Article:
RFID-equipped go-karts bring Mario Kart to life at SXSW

An article I wrote for Electronic Products.

One of Nintendo’s classic video games was turned into a reality

If you grew up playing Nintendo and were a fan of Mario Kart, you’ll be excited (and probably a bit jealous) to know that at South By Southwest (SXSW), a few drivers were lucky enough to strap into go-karts and tear down the track like Mario and Luigi.


Mario Kart Reimagined was a Nintendo lover’s dream come true. Image via trendhunter.com.

Pennzoil teamed up with Nintendo, who is about to release Mario Kart 8 for the Wii U, to sponsor Mario Kart Reimagined, where drivers raced karts equipped with radio frequency identification (RFID) sensors. Just like in the video game, racers had to either drive over or avoid icons, which were actually decals embedded with RFID tags. Depending on the item the driver received from the icon, kart performance improved with a boost of voltage to the motor or the kart slowed down to a putter for a few seconds. Read More

RFID tags are talking, and they’re talking about you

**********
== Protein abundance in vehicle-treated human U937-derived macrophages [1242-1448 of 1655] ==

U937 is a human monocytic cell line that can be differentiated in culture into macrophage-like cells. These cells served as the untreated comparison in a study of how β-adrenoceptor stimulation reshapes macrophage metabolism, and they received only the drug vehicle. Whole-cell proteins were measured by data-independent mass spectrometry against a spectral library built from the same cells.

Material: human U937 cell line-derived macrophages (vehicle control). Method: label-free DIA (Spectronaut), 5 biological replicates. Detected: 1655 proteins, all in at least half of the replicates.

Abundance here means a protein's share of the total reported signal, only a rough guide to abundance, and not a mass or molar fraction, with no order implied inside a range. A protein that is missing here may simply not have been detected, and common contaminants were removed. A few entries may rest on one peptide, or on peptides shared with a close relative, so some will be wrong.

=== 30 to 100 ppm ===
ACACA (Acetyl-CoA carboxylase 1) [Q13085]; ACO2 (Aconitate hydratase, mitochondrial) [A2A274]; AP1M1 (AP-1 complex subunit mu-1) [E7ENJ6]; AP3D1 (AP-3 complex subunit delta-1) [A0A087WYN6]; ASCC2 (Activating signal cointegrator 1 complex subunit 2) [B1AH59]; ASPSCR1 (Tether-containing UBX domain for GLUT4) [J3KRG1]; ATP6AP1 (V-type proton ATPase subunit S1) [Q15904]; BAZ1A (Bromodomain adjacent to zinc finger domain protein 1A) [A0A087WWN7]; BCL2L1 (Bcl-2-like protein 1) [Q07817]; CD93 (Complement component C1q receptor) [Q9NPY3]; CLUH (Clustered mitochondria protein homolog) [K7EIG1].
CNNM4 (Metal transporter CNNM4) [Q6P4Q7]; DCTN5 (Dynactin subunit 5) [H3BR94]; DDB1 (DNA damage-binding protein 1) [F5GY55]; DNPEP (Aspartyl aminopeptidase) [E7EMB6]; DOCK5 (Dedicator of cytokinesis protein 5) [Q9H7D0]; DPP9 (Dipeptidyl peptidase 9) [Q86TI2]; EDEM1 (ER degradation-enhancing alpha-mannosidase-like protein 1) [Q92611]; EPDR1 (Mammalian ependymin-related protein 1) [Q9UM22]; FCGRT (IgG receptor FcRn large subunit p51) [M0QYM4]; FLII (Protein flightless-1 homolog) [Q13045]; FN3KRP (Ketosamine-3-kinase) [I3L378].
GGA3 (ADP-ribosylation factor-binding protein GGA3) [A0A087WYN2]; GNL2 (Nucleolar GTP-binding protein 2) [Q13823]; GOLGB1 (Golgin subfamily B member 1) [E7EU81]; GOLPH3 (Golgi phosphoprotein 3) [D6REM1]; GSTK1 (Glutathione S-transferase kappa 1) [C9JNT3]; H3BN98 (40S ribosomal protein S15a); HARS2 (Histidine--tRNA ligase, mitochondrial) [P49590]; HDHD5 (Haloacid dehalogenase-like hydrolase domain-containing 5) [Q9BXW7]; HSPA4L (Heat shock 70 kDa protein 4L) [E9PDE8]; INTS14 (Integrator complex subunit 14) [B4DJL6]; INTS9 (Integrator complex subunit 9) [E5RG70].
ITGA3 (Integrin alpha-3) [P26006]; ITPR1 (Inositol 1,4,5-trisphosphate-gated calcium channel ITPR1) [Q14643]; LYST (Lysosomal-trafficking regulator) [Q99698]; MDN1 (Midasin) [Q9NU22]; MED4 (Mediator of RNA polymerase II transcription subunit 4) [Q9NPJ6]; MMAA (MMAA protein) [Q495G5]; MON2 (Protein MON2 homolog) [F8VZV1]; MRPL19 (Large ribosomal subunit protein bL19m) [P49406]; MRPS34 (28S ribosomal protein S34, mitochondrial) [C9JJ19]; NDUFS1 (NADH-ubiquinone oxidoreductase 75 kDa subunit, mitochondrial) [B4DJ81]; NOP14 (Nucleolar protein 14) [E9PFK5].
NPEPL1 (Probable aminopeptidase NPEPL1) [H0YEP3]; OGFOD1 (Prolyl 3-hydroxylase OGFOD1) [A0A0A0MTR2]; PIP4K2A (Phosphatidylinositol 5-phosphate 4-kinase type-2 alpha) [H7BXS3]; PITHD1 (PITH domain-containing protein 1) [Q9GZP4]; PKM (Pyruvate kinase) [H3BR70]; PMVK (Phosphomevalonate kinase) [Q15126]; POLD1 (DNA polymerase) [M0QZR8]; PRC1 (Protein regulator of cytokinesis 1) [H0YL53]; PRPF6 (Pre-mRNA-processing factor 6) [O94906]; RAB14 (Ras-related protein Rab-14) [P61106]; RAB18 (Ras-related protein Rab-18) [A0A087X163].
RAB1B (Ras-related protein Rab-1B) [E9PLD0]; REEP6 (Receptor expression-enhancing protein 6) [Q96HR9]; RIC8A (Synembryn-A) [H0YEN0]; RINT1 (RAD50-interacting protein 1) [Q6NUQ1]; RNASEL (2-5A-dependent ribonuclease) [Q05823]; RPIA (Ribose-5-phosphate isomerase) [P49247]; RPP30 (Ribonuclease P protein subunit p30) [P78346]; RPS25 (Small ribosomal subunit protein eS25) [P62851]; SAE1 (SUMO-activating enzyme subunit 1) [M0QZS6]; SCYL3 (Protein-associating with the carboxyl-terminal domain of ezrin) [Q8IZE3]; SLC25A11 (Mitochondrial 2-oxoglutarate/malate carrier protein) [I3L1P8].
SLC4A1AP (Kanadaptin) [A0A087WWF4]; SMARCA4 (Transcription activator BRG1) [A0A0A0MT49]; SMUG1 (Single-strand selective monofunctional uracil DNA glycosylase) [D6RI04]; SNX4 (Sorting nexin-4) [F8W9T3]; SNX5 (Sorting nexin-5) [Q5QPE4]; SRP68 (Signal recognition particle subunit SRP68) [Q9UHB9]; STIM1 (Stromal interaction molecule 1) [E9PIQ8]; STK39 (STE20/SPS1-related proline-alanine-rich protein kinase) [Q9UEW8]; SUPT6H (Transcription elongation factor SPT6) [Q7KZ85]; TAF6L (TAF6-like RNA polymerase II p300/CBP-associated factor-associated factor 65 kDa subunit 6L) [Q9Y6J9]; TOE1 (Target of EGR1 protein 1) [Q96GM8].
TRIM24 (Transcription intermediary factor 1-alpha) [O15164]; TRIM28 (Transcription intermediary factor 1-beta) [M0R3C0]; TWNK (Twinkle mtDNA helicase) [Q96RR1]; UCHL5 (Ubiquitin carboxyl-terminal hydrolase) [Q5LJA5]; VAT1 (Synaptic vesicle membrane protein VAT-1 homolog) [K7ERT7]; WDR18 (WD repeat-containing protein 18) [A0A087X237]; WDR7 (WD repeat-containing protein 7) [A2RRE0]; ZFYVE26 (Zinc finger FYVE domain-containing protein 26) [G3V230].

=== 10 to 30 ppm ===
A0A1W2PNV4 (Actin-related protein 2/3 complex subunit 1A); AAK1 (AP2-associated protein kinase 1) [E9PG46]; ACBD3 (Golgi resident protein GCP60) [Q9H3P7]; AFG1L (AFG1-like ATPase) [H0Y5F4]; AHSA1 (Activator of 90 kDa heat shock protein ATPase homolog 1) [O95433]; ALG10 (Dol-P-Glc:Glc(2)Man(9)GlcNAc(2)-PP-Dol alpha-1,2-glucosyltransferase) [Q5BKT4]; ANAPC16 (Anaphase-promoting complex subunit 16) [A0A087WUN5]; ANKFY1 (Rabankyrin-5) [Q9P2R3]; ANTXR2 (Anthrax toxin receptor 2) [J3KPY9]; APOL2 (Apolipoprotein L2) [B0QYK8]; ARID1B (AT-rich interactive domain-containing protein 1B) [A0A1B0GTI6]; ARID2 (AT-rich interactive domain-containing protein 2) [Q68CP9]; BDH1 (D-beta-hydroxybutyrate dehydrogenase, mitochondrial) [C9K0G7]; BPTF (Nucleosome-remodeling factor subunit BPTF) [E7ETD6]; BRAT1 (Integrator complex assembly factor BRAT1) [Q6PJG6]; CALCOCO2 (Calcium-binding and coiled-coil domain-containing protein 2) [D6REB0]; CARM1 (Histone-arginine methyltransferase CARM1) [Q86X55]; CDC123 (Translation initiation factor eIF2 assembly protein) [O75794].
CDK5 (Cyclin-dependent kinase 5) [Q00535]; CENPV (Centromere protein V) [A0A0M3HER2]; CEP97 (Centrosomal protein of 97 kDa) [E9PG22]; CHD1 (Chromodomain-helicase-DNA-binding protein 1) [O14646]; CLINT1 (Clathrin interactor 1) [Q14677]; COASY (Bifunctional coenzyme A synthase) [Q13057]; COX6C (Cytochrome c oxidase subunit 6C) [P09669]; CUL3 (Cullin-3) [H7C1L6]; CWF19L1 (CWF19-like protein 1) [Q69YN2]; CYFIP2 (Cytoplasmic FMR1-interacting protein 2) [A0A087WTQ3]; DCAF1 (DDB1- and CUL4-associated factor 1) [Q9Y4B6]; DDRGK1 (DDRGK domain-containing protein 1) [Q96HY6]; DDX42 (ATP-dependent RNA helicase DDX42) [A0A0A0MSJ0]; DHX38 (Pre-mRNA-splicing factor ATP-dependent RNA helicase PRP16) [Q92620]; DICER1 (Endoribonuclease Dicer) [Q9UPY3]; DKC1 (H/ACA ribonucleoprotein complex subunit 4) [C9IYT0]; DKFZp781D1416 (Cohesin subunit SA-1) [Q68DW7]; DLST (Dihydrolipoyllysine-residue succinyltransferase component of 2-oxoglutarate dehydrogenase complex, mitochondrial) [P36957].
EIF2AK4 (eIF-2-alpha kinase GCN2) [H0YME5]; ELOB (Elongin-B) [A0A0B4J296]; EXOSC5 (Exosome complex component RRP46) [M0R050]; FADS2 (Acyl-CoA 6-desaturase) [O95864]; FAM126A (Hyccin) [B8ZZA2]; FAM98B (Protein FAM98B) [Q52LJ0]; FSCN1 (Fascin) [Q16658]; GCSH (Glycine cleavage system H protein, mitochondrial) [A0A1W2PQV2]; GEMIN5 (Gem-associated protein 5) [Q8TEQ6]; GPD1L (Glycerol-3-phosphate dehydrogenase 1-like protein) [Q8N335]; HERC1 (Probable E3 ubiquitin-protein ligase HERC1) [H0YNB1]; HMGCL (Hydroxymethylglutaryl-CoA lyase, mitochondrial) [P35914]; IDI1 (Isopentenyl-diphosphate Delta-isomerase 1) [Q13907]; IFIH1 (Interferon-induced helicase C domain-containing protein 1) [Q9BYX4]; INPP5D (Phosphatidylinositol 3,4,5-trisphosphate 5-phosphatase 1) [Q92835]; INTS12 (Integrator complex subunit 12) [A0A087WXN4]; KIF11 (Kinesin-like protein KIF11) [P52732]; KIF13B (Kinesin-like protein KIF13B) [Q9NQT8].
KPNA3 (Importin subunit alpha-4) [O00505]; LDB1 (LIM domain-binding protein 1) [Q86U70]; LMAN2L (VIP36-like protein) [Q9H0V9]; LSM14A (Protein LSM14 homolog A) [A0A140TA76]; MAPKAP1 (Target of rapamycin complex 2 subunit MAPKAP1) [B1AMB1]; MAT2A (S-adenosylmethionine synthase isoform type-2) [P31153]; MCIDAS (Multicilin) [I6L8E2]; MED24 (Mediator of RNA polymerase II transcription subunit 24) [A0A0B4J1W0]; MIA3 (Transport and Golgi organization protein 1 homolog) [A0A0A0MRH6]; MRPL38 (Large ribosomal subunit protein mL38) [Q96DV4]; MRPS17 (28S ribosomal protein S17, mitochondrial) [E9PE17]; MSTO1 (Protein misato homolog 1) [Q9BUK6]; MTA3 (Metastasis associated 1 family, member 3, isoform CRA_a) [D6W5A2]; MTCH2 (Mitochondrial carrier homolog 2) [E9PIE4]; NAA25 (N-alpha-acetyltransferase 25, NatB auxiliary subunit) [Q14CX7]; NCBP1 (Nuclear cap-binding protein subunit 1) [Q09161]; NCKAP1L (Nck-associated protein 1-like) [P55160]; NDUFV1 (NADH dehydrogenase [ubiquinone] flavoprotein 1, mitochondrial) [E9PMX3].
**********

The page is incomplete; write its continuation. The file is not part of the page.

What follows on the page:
An article I wrote for Electronic Products.

Because RFID technologies will know all about your spending habits (if they already don’t), making a trip to the store can be quick and easy

Whenever the radio-frequency identification (RFID) industry is able to lower the price of tags, stores will be stocked with networks of smart packages that can track every phase of the supply chain. Shelves will be filled with smart-labeled products that can be tracked from the second you make your purchase to the moment the product hits the trash can.

Used for identifying and tracking items, an RFID system, which is made up of a small memory-storage chip (tag), is usually placed on the bottom of an item. RFID emitters send out radio waves to detect tags and read their stored data, which can range from a small serial number to several pages.


An RFID tag. Image via news.softpedia.com.

Though RFID may not be everywhere, things are quickly heading in that direction. When you walk into the local grocery store to do your weekly shopping, some of the products you regularly purchase may already be tracking your spending habits. Read More